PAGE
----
The explosion of interest in the articulation of corporate social values appears under headings like shareholder value (Rappaport, 1986; Copeland, 1994; Jensen, 2000), stakeholder value (Freeman, 1984), customer value (Murphy et al., 1996), business ethics (Velasquez, 1998; Fort, 2001), corporate social responsibility (Carroll, 1999), environmental sustainability (e.g. Tisdell, 1993; Tenbrunsel et al., 2000) or citizenship (Bolino, 1999).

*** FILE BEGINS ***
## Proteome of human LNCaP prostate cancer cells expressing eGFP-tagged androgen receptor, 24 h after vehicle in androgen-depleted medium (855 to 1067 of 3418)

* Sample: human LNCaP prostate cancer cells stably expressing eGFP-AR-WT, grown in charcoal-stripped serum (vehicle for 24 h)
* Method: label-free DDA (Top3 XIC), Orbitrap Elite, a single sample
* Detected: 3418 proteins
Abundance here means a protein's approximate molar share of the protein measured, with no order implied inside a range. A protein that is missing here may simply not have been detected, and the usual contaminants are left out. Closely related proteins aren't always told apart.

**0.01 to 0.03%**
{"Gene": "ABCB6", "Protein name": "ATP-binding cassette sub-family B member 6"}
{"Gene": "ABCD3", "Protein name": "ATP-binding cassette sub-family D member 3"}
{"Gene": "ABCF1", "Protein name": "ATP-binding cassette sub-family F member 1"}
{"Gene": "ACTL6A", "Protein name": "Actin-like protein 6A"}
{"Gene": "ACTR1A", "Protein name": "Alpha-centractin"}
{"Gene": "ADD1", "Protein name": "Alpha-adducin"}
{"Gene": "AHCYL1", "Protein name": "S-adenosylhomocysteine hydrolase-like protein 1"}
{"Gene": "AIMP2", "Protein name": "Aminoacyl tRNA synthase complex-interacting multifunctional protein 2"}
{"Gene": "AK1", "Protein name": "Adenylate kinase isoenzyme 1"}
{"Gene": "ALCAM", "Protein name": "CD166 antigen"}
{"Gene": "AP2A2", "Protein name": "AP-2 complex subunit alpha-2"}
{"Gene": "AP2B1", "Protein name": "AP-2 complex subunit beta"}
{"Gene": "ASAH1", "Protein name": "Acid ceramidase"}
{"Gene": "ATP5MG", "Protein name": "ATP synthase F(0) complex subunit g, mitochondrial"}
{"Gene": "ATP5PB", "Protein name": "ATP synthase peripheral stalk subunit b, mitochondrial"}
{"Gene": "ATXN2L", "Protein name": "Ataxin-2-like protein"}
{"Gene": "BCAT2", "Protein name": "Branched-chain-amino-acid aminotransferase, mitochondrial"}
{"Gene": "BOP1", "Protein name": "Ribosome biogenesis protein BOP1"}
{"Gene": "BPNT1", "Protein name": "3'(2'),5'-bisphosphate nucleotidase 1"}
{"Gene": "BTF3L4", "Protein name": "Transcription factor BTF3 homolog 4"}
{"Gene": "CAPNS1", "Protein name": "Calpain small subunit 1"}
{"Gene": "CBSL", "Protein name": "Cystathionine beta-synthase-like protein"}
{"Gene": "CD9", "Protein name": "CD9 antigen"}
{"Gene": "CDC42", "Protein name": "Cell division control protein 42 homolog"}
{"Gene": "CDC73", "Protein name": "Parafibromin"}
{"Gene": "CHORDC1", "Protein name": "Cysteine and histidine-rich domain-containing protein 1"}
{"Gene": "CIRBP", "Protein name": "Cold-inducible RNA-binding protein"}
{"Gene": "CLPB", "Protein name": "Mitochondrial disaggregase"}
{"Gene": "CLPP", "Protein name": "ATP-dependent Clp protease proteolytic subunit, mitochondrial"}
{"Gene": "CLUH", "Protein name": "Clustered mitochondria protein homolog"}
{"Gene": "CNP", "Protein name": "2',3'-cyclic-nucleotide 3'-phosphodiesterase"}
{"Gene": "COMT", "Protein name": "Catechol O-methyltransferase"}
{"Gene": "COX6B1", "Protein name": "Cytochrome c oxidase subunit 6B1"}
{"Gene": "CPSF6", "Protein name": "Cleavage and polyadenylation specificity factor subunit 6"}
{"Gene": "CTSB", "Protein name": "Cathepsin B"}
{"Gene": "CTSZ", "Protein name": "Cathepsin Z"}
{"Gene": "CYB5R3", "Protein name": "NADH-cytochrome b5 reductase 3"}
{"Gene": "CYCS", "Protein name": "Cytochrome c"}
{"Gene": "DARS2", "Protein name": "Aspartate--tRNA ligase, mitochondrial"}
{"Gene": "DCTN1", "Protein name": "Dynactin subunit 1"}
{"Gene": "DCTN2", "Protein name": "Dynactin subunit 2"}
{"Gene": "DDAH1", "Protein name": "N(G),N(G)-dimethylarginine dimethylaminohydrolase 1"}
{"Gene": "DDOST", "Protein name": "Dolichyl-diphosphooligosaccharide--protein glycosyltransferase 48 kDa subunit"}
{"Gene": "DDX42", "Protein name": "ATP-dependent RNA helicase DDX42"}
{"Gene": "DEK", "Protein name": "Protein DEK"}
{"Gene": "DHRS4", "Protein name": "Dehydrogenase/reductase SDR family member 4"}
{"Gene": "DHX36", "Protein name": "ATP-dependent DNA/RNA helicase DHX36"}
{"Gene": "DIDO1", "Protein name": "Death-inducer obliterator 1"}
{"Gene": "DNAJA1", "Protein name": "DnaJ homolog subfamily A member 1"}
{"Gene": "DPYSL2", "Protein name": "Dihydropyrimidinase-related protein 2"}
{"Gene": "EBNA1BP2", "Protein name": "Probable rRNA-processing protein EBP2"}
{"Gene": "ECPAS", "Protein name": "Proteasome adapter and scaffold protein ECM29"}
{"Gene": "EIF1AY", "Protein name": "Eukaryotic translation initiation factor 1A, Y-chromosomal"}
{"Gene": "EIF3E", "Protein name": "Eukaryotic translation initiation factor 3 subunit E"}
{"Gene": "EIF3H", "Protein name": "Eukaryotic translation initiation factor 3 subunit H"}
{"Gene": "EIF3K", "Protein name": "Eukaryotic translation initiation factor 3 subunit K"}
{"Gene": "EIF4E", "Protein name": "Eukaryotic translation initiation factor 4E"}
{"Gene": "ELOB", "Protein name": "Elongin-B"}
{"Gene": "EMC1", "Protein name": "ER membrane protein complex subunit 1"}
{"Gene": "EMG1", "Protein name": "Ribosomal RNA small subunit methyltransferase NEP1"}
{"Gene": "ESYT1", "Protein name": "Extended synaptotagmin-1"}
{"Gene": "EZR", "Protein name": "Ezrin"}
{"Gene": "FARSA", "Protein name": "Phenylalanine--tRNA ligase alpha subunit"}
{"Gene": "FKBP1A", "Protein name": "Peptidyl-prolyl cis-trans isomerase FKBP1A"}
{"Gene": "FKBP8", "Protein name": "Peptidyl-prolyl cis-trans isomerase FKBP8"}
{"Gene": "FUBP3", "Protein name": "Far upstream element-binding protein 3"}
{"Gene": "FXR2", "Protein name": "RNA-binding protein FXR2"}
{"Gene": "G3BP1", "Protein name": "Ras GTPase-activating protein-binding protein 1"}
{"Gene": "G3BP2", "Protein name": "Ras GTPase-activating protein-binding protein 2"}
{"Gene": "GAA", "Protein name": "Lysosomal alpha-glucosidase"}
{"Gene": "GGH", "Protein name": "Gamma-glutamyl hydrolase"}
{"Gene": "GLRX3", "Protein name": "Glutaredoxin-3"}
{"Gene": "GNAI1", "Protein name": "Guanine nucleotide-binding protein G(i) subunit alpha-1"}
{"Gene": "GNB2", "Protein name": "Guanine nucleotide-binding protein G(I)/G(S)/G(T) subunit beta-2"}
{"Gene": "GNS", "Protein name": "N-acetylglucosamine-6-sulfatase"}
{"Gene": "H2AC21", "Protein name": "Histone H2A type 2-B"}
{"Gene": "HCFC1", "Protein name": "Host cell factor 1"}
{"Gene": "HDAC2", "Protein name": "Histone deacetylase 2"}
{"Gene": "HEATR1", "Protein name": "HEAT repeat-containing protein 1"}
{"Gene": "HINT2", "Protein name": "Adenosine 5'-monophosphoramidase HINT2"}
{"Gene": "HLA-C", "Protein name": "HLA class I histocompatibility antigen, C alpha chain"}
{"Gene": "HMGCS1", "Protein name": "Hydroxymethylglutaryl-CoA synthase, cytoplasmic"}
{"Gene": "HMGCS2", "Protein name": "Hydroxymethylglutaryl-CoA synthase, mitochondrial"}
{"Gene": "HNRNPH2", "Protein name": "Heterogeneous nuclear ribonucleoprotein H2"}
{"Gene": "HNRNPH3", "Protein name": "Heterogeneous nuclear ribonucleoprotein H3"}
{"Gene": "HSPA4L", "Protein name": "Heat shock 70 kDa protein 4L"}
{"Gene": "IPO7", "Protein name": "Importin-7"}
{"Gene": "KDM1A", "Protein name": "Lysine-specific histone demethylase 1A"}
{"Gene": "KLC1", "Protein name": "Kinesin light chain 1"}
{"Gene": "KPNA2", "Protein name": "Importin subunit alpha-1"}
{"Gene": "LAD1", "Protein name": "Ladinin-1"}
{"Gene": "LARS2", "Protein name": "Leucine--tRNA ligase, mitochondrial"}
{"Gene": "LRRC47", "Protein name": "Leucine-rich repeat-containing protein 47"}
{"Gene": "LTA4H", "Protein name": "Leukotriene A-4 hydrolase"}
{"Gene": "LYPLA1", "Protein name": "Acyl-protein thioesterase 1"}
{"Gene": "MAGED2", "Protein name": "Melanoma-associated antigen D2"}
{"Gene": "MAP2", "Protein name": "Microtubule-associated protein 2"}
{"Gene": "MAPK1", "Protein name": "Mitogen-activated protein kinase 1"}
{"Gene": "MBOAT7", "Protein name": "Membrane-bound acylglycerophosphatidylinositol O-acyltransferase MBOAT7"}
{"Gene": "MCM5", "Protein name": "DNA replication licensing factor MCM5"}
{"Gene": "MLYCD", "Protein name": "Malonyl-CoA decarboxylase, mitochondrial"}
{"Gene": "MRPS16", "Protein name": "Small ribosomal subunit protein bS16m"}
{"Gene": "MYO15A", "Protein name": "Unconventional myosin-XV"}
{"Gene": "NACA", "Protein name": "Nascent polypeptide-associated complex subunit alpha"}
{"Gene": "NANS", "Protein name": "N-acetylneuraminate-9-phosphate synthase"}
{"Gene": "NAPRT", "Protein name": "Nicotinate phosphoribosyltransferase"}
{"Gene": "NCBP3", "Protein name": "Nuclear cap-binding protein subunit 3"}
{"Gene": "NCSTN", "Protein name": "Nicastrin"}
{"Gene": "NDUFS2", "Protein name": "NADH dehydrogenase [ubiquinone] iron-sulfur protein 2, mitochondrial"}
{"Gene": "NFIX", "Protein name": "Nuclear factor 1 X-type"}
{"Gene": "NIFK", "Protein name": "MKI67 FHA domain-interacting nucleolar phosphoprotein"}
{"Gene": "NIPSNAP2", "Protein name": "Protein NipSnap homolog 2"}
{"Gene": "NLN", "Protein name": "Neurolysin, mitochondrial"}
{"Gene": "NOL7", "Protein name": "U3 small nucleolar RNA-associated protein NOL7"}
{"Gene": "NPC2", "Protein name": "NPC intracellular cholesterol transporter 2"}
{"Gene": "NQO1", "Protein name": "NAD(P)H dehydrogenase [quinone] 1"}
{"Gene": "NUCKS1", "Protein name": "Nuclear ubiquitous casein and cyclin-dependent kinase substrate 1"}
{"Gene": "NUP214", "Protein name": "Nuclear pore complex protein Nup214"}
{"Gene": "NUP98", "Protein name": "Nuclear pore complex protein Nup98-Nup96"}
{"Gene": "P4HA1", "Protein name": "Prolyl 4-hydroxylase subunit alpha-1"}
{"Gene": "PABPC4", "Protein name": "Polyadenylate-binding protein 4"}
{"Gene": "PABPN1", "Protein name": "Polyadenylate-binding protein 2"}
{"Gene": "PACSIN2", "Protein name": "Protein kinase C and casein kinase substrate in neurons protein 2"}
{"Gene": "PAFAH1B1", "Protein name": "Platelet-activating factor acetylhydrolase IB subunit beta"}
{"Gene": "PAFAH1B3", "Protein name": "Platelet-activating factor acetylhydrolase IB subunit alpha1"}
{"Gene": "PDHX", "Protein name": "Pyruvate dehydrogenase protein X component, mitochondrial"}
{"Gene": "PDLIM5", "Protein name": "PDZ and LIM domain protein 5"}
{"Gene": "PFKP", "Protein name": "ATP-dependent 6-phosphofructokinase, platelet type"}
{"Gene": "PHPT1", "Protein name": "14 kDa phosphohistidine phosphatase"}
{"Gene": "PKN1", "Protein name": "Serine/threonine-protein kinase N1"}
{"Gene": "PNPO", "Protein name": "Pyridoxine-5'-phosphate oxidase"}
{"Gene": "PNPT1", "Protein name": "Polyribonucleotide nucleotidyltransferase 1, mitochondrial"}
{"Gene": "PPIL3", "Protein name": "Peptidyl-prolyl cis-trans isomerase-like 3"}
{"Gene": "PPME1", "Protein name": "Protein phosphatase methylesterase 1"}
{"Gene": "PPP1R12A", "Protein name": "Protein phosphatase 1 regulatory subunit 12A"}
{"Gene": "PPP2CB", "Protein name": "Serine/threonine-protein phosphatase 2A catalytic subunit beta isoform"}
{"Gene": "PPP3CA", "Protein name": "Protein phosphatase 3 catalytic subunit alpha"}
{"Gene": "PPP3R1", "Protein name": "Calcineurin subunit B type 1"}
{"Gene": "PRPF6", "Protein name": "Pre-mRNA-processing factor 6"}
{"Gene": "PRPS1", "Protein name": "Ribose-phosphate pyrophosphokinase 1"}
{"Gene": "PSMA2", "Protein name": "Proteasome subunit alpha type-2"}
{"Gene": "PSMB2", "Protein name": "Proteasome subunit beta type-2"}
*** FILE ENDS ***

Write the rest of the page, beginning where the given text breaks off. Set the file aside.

No doubt many expressed corporate values are in reality superficial and hypocritical (Lencion, 2002). These are “those values that come off the shelf and can be bought in tailor-made shapes from communication agencies and other experts” (Antorini and Schultz, 2003). Thomsen (2004) examined fundamental values that are “differences which make a difference” (Bateson, 1979) and “become part of the organizational decision program” (Thyssen, 2003).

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